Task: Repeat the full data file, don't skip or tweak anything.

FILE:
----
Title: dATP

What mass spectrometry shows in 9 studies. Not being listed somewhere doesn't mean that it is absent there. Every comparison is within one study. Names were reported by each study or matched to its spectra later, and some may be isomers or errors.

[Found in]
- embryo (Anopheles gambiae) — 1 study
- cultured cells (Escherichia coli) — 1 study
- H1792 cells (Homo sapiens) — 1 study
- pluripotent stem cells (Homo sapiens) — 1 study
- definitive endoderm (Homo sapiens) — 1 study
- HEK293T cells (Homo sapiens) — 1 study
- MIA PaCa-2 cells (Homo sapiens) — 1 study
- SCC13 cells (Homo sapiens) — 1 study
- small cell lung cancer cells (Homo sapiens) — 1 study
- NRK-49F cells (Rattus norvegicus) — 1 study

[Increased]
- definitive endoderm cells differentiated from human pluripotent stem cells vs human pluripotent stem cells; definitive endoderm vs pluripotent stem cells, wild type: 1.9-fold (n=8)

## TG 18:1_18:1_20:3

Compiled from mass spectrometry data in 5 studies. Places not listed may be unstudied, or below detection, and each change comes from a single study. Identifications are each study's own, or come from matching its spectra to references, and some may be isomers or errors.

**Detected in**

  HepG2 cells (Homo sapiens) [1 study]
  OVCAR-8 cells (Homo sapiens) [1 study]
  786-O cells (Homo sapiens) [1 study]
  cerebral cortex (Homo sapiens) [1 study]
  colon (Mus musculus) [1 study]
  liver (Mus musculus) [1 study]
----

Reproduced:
Title: dATP

What mass spectrometry shows in 9 studies. Not being listed somewhere doesn't mean that it is absent there. Every comparison is within one study. Names were reported by each study or matched to its spectra later, and some may be isomers or errors.

[Found in]
- embryo (Anopheles gambiae) — 1 study
- cultured cells (Escherichia coli) — 1 study
- H1792 cells (Homo sapiens) — 1 study
- pluripotent stem cells (Homo sapiens) — 1 study
- definitive endoderm (Homo sapiens) — 1 study
- HEK293T cells (Homo sapiens) — 1 study
- MIA PaCa-2 cells (Homo sapiens) — 1 study
- SCC13 cells (Homo sapiens) — 1 study
- small cell lung cancer cells (Homo sapiens) — 1 study
- NRK-49F cells (Rattus norvegicus) — 1 study

[Increased]
- definitive endoderm cells differentiated from human pluripotent stem cells vs human pluripotent stem cells; definitive endoderm vs pluripotent stem cells, wild type: 1.9-fold (n=8)

## TG 18:1_18:1_20:3

Compiled from mass spectrometry data in 5 studies. Places not listed may be unstudied, or below detection, and each change comes from a single study. Identifications are each study's own, or come from matching its spectra to references, and some may be isomers or errors.

**Detected in**

  HepG2 cells (Homo sapiens) [1 study]
  OVCAR-8 cells (Homo sapiens) [1 study]
  786-O cells (Homo sapiens) [1 study]
  cerebral cortex (Homo sapiens) [1 study]
  colon (Mus musculus) [1 study]
  liver (Mus musculus) [1 study]